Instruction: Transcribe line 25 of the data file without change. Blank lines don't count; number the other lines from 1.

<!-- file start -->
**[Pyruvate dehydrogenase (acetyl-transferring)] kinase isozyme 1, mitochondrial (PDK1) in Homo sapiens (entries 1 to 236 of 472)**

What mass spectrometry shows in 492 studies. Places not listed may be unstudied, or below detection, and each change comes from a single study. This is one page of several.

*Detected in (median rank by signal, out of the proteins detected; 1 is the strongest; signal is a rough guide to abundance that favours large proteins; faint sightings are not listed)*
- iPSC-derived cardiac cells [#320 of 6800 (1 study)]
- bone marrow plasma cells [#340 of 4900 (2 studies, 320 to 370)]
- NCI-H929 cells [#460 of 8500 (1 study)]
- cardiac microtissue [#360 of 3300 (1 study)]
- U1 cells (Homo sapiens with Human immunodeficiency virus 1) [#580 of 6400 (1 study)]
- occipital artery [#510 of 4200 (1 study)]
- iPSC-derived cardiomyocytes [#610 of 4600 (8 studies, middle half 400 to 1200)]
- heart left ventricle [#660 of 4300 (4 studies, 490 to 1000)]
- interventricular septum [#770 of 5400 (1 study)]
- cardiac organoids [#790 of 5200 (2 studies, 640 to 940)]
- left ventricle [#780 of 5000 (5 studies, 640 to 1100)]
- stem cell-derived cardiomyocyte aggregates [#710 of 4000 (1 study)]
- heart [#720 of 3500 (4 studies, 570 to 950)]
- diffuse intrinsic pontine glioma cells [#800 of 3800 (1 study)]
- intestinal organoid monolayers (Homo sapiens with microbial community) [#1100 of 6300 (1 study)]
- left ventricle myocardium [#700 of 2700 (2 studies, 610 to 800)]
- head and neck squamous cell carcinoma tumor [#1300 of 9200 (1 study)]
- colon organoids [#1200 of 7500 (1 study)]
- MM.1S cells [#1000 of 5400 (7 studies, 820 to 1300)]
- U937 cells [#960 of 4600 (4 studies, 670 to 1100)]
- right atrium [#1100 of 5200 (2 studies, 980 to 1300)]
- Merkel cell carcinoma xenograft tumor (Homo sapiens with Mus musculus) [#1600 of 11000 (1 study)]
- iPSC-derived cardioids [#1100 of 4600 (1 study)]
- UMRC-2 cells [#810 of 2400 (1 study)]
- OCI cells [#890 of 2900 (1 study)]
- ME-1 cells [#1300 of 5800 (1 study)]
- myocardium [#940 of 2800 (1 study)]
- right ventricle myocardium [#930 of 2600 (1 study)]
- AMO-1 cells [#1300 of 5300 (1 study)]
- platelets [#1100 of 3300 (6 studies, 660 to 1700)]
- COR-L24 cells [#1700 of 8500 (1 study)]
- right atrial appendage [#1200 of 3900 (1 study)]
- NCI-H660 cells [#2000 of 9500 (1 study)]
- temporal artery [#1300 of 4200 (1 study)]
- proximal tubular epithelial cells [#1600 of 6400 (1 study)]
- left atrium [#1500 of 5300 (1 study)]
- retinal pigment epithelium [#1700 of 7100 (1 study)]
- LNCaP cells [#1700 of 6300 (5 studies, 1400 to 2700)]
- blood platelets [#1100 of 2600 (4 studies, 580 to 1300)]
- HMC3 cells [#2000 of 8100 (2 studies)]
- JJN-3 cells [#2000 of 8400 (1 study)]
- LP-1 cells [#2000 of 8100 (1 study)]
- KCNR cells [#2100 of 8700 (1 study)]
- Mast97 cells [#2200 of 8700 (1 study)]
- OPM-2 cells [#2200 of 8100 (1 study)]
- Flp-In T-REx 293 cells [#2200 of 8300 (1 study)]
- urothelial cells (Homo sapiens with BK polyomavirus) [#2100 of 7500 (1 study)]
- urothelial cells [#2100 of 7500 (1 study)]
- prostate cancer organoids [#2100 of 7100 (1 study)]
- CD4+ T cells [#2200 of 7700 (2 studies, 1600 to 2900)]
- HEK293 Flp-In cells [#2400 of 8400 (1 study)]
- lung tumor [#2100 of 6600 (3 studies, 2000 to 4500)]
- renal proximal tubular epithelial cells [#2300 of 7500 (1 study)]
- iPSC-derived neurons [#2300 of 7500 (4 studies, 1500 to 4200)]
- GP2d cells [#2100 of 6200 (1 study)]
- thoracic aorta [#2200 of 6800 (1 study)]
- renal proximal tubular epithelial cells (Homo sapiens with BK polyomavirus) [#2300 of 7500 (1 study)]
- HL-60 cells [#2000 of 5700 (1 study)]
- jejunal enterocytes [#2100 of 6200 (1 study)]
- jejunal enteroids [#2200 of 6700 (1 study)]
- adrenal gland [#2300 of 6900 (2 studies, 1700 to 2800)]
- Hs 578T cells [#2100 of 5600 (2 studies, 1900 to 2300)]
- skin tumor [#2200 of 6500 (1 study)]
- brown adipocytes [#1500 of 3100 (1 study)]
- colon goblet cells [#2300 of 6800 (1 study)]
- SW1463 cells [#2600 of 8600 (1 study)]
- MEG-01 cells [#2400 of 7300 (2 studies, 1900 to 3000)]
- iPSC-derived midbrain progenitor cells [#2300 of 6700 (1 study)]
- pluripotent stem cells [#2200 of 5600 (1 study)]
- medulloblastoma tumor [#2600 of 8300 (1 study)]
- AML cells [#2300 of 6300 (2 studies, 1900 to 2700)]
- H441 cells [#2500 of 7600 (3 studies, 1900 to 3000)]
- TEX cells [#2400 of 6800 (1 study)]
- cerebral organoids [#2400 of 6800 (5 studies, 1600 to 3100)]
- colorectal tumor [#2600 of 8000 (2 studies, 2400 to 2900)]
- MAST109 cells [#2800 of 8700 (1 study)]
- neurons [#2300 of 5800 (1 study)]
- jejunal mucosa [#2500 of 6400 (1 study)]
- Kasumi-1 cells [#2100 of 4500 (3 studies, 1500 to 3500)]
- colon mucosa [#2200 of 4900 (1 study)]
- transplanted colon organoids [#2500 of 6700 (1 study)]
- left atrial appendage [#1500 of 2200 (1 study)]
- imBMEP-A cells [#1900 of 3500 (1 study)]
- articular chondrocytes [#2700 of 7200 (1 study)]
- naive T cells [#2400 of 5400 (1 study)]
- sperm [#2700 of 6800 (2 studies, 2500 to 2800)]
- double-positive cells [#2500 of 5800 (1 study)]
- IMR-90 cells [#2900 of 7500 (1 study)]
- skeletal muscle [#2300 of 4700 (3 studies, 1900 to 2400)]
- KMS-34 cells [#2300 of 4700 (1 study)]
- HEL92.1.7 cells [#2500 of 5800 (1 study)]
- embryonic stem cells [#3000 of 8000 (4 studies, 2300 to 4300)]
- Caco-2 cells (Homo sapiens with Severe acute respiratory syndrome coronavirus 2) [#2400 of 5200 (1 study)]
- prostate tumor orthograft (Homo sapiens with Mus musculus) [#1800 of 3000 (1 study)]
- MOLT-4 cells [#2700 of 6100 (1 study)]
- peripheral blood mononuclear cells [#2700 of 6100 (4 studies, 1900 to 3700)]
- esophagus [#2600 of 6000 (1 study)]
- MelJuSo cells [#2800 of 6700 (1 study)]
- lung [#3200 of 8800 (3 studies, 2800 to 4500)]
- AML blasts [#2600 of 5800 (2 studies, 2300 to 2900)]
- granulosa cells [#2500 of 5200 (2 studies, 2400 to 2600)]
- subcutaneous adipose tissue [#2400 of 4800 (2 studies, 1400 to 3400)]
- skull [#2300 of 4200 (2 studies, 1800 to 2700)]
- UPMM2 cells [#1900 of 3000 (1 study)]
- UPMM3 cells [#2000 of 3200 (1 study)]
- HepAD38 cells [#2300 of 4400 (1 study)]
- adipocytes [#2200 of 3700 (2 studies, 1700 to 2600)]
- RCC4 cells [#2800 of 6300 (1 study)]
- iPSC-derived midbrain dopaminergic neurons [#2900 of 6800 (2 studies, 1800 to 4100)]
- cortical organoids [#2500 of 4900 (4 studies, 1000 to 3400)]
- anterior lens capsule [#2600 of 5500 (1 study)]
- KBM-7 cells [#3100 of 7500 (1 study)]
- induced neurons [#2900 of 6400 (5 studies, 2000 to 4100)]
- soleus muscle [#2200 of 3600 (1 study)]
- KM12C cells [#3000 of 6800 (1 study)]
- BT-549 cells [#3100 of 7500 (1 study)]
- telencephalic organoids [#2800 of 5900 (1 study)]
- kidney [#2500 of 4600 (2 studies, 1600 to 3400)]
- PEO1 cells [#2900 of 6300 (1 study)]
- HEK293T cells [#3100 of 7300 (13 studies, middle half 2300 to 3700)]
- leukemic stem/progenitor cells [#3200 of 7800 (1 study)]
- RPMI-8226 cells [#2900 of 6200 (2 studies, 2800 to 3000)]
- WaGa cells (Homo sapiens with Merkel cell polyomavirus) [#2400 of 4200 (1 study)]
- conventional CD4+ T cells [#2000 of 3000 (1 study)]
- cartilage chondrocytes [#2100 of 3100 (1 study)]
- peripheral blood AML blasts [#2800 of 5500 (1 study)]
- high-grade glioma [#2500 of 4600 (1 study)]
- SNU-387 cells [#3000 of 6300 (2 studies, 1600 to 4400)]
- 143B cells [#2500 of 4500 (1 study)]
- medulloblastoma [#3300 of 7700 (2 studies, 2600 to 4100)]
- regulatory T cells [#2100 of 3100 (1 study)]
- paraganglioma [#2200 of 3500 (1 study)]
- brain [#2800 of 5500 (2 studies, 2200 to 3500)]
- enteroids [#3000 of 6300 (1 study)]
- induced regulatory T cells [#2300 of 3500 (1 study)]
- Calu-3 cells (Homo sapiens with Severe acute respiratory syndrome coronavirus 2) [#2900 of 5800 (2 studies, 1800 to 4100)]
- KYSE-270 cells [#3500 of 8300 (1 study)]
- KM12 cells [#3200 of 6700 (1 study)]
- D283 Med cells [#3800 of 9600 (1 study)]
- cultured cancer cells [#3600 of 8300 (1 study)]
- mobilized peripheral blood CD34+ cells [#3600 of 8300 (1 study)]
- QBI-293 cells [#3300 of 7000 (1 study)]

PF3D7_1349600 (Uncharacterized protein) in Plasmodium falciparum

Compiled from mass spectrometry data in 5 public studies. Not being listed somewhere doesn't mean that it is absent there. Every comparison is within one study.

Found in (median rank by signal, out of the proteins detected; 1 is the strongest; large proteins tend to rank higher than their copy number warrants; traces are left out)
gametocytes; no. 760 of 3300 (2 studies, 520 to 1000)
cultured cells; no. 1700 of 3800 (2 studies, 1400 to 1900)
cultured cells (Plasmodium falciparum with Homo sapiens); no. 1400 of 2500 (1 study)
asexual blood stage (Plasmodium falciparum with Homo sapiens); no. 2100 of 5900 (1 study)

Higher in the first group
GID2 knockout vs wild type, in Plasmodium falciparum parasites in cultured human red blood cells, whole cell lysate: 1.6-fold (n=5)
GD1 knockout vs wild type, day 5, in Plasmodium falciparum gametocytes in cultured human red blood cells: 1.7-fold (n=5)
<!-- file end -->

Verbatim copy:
- Merkel cell carcinoma xenograft tumor (Homo sapiens with Mus musculus) [#1600 of 11000 (1 study)]